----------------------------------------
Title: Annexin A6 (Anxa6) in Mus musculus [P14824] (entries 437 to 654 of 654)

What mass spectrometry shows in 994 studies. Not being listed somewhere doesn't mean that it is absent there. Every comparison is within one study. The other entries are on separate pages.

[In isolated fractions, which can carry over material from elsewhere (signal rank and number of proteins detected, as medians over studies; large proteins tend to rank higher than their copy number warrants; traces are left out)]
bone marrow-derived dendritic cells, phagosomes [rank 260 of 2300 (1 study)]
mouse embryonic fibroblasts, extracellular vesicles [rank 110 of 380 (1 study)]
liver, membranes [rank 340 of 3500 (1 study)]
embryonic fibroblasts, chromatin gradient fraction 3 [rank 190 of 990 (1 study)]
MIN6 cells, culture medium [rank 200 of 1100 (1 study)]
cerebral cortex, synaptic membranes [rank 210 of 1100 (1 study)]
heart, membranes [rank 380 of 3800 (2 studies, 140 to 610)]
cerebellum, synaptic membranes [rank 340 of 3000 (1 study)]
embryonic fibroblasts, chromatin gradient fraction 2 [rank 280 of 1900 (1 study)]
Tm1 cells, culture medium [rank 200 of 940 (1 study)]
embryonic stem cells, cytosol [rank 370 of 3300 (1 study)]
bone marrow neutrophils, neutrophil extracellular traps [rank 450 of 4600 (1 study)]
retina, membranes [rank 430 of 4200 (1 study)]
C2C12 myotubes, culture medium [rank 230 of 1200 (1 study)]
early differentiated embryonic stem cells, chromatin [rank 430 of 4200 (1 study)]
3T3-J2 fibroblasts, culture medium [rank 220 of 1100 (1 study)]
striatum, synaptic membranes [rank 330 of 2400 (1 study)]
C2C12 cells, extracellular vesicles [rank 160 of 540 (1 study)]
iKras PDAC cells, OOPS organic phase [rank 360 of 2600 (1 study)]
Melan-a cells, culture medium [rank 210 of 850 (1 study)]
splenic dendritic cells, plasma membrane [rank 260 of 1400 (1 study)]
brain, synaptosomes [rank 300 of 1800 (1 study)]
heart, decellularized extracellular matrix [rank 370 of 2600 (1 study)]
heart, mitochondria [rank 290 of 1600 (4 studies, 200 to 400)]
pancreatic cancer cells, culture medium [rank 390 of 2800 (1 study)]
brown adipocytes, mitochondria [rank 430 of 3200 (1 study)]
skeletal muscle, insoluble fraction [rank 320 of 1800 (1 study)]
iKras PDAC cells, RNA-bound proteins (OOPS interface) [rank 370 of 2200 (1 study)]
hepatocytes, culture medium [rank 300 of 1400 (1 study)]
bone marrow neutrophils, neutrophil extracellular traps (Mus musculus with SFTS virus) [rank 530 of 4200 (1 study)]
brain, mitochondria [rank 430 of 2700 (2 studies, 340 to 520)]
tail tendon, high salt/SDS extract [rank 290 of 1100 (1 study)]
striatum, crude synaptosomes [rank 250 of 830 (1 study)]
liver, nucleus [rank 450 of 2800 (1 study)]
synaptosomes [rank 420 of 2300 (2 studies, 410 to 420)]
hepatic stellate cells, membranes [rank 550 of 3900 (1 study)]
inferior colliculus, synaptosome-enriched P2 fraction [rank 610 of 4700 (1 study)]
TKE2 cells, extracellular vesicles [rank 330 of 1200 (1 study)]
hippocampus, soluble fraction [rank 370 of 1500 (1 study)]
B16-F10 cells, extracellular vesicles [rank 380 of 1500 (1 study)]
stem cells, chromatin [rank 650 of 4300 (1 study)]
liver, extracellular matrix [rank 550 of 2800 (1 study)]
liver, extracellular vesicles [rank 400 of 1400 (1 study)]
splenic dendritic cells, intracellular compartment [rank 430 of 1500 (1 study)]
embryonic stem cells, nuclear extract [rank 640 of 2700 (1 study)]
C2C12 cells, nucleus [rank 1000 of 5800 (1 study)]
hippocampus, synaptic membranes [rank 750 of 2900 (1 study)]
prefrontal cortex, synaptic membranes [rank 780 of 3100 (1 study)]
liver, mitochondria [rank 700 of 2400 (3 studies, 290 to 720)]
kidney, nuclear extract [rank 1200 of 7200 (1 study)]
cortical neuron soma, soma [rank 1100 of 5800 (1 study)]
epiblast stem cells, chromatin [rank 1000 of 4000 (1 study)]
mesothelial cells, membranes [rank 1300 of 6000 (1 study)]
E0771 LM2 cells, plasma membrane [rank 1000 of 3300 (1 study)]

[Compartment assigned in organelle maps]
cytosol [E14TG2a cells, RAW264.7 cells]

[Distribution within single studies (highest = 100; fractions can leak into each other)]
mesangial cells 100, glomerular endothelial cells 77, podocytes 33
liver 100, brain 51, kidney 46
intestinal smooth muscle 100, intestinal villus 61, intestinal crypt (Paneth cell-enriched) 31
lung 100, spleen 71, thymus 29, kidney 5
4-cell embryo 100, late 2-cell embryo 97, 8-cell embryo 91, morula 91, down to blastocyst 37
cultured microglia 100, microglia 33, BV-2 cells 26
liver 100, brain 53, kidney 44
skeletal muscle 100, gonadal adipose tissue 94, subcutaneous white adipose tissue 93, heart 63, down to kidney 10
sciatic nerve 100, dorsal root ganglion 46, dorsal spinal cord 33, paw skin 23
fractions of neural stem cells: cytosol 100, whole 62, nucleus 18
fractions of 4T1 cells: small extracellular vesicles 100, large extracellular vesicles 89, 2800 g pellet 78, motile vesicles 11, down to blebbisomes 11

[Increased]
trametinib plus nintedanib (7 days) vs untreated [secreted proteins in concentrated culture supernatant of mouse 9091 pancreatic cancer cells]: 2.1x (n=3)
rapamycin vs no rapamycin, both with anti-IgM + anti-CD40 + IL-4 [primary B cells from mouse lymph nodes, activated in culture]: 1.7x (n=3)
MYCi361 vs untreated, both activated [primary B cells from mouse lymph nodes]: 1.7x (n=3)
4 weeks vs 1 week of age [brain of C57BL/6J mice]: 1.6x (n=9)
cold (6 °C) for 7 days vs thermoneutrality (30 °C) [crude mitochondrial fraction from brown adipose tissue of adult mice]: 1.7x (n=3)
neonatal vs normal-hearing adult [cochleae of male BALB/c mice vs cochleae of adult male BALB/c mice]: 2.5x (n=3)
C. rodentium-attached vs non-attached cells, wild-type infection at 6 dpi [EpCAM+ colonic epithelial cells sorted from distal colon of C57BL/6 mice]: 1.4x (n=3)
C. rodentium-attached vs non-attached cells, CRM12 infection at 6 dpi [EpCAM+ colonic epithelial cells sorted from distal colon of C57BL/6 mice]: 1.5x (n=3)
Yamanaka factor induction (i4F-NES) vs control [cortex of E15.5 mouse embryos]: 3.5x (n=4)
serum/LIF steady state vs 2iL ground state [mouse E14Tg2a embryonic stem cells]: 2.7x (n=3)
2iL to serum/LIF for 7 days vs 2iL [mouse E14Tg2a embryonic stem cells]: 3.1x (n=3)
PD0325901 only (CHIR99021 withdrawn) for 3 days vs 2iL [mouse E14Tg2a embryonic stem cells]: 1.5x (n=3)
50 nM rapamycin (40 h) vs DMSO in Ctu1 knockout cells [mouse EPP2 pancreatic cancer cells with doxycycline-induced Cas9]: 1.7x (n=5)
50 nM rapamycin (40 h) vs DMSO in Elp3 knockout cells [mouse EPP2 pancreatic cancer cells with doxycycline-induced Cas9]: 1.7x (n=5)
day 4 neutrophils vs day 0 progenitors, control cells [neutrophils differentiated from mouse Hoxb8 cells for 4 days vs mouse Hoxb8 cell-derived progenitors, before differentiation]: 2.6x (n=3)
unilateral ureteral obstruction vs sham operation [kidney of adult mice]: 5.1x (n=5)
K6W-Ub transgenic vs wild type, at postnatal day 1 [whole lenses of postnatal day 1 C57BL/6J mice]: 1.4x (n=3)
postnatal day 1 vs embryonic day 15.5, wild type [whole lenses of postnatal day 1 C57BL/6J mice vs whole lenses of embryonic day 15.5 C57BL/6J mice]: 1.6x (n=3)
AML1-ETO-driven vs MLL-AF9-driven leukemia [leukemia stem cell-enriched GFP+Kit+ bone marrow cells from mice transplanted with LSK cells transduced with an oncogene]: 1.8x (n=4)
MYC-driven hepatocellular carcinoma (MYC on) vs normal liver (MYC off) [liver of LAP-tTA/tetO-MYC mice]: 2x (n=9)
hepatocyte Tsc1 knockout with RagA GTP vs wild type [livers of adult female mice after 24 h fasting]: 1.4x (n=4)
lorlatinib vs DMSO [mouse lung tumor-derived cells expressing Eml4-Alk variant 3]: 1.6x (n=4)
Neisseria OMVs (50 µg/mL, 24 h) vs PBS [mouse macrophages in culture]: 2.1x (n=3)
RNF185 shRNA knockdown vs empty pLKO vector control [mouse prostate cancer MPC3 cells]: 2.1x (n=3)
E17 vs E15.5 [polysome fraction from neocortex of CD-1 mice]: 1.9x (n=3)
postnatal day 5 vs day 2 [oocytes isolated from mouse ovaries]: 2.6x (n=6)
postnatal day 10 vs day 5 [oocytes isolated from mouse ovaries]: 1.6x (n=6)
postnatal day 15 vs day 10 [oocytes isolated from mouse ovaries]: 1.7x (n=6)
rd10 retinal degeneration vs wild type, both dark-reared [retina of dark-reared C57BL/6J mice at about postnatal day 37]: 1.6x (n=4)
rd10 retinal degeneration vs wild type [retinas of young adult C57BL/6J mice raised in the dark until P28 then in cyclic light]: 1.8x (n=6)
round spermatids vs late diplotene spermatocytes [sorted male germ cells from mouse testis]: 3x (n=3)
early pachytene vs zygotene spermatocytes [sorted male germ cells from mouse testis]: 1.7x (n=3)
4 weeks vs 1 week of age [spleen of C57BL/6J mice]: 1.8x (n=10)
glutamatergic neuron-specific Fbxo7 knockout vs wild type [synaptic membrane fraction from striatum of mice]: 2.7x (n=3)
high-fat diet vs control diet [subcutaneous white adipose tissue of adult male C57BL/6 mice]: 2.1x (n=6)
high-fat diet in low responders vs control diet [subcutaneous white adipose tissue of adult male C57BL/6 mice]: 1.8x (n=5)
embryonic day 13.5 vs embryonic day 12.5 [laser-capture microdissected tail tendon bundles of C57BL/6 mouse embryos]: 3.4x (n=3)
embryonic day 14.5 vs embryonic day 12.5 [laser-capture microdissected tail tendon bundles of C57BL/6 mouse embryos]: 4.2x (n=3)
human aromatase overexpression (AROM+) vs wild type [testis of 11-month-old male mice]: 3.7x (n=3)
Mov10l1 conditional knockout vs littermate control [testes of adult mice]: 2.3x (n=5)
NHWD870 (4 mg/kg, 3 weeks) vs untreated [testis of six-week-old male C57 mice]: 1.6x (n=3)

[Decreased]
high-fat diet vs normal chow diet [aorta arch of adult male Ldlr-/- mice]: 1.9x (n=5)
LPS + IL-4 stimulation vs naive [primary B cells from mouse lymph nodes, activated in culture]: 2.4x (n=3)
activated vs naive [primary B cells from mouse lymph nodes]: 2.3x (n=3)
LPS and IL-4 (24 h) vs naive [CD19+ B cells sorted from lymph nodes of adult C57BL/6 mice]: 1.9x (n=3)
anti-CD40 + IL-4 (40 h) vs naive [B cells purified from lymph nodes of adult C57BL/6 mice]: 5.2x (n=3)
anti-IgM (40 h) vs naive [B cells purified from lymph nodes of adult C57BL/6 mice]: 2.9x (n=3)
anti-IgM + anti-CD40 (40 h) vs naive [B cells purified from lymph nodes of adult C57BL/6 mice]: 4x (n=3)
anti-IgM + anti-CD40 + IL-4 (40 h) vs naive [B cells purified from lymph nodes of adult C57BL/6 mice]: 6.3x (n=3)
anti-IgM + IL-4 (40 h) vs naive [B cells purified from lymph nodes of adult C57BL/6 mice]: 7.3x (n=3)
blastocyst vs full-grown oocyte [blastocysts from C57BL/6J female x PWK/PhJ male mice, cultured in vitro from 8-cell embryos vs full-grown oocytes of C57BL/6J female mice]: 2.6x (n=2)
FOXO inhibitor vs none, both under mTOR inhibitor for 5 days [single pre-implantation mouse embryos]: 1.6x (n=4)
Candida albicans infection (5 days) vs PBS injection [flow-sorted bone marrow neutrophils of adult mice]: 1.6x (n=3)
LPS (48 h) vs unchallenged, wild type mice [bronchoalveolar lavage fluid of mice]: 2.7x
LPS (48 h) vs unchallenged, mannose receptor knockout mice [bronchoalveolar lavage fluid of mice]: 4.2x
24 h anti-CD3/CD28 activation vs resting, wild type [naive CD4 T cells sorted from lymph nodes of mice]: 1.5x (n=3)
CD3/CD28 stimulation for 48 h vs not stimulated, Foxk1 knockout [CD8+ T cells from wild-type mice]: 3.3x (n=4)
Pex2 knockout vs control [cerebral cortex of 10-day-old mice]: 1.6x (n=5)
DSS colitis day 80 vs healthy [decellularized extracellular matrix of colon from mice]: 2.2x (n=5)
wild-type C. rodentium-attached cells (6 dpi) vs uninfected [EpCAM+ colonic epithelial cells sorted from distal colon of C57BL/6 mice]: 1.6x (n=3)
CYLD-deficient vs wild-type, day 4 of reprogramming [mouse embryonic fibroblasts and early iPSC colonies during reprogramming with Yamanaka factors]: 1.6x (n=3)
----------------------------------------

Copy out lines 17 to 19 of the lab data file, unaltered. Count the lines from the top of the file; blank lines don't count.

C2C12 myotubes, culture medium [rank 230 of 1200 (1 study)]
early differentiated embryonic stem cells, chromatin [rank 430 of 4200 (1 study)]
3T3-J2 fibroblasts, culture medium [rank 220 of 1100 (1 study)]